For consumers, picking out a new beauty product, wrench, or mouse is relatively easy. For eCommerce marketers, getting consumers to pick their product is very hard. And for startups, influencing customer decisions matters. Without an adequate marketing strategy, eCommerce startups won’t get the traction they need to sustain their business. Fortunately, there are some tried and true ways to market an eCommerce startup that you can build on iteratively over time. Below, we define eCommerce marketing and outline 6 strategies to get started.
When you boil it all down, eCommerce marketing is about making consumers aware of your online store, convincing them to convert, and reminding them to purchase again. While simple in theory, eCommerce marketing is tricky in practice. There are so many eCommerce stores now, making price and value comparison easy and competition stiff. To stand out from the crowd, you need a comprehensive strategy involving social media, original content, and paid campaigns. And all this must be tailored specifically to your target audience. However, when done well and early, eCommerce marketing can change the trajectory of your startup.
6 ways to get started with eCommerce marketing
Starting your eCommerce marketing journey can be overwhelming. Luckily, there are some dependable methods of boosting your online presence and driving customer acquisition. Let’s dive in.
1. Sell great products
No matter how hard you try, it’s difficult to kill the marketing game without great products or services. Even the most compelling copy, best paid ad strategy, and coolest influencers can’t make up for a dud of a product. If customers fall for that trap once, they won’t be fooled twice. So to attract and retain customers, you need an excellent product(s).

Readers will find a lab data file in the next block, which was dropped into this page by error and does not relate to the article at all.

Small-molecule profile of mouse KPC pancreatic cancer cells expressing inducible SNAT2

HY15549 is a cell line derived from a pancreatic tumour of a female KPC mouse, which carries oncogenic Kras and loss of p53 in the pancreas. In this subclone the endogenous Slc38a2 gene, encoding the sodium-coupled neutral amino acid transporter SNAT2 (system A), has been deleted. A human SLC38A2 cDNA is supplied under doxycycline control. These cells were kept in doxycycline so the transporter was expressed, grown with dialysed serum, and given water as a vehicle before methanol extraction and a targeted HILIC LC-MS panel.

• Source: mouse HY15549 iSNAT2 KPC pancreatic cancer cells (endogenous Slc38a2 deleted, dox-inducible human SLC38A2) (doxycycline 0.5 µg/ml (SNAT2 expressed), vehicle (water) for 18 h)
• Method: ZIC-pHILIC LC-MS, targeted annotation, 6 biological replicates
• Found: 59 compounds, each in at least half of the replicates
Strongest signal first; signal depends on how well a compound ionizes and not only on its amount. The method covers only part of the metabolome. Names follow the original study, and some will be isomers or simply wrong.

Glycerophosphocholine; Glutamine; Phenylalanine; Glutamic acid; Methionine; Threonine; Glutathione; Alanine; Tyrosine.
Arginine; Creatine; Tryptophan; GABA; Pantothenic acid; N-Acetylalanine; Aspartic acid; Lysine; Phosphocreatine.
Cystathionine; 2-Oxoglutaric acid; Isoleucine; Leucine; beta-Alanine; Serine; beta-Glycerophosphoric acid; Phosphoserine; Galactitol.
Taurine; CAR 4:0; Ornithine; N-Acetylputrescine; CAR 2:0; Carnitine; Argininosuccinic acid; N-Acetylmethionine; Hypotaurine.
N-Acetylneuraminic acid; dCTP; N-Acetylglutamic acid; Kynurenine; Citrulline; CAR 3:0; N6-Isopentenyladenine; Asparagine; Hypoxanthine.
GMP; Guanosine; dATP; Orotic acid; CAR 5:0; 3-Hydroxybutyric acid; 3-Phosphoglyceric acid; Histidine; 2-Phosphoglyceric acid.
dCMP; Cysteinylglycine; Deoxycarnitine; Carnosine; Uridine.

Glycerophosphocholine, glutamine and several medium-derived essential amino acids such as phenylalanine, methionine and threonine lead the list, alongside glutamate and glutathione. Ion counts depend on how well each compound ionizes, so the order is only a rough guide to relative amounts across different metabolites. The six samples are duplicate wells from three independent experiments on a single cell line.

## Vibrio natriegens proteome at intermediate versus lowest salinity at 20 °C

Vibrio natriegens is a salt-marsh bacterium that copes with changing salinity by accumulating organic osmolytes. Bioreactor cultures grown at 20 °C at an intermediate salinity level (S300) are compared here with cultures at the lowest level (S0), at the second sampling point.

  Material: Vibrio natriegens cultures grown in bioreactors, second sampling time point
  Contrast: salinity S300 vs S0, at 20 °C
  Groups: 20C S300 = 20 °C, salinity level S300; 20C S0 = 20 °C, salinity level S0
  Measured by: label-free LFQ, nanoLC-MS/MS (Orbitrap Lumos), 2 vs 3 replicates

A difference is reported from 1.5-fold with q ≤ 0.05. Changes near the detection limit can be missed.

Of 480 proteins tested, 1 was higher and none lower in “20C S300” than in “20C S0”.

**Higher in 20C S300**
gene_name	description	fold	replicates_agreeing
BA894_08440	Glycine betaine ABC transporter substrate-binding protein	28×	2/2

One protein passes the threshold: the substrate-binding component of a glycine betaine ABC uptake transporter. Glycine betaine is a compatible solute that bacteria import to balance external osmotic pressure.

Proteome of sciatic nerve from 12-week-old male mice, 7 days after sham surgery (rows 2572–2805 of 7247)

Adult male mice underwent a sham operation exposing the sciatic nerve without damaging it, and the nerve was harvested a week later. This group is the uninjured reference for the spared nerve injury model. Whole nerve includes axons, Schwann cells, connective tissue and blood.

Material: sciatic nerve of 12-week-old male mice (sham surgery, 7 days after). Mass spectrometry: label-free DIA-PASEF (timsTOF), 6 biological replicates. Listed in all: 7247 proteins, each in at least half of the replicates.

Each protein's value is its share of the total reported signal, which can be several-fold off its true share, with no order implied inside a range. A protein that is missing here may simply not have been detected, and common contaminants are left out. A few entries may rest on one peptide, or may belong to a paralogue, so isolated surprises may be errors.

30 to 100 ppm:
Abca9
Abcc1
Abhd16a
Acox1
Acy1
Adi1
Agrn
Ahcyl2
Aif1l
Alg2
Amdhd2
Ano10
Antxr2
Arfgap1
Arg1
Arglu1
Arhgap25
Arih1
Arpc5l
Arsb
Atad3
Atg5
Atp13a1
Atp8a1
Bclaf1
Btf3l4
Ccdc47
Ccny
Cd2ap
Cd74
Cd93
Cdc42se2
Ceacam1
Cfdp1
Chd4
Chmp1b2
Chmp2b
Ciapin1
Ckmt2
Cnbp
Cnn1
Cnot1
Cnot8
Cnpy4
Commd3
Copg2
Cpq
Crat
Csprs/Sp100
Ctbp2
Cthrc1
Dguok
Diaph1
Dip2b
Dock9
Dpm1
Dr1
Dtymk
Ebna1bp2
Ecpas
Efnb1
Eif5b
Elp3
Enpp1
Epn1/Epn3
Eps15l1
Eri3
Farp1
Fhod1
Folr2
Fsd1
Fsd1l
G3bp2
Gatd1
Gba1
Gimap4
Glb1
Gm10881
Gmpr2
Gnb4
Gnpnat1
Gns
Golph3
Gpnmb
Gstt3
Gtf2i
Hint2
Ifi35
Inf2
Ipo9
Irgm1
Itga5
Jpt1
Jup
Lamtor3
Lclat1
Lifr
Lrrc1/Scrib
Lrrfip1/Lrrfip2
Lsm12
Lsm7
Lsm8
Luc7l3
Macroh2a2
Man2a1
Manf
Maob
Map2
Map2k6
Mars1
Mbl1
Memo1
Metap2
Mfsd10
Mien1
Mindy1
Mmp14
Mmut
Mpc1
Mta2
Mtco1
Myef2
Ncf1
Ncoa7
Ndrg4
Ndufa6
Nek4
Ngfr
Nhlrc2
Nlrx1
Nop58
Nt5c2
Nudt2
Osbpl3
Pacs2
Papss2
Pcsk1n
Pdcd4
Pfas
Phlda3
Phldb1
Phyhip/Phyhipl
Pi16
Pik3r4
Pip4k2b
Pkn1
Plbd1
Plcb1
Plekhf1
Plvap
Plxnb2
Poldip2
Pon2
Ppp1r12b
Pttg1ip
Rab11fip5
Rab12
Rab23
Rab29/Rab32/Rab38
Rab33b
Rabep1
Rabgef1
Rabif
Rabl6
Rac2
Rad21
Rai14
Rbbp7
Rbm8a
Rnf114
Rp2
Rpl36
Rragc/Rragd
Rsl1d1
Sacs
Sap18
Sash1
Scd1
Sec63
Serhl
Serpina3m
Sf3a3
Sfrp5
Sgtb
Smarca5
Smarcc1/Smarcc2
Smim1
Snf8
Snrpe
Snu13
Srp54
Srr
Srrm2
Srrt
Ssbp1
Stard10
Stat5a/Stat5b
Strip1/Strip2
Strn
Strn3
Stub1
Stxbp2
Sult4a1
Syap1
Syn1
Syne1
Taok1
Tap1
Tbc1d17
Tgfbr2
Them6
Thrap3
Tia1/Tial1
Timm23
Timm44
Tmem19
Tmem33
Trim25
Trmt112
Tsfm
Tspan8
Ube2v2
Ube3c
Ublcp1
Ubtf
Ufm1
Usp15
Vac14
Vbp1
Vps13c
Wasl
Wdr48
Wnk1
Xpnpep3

But let’s say you have that. Shouldn’t product-led growth start to work its magic? If only it were that simple! The way to double or triple your growth is to focus your marketing efforts on the products that are in the most demand. After all, if customers aren’t even searching for your product, how will you ever capitalize on them?
eCommerce merchants are experts at figuring out which of their products are—or, more importantly, could be—in most demand. Experts look at similar Amazon bestsellers, join communities on Reddit, watch trending items on Etsy, browse Pinterest, and monitor certain hashtags on Instagram. Consumer research helps you identify what’s popular, what the white space is, and shows you how marketers and consumers talk about each product. This can give them ideas for new content, SEO keywords, and more.
Lastly, make sure you have a sound pricing strategy. If your target audience doesn’t feel your pricing reflects your product’s actual value, they won’t return. Research your competitors and test out different options to find your sweet spot.
2. Nail down your persona(s)
Once you’ve determined which products to focus on, it’s time to figure out who you want to buy them. Identifying who your customer is and what they care about will serve as a foundation for the rest of your strategy. A good way to start developing a profile is by asking the following questions about your ideal customer or set of customers:
- How old are they?
- What’s their gender?
- What is their purchasing power?
- Where do they hang out online? (Instagram, TikTok, LinkedIn, Reddit, Pinterest)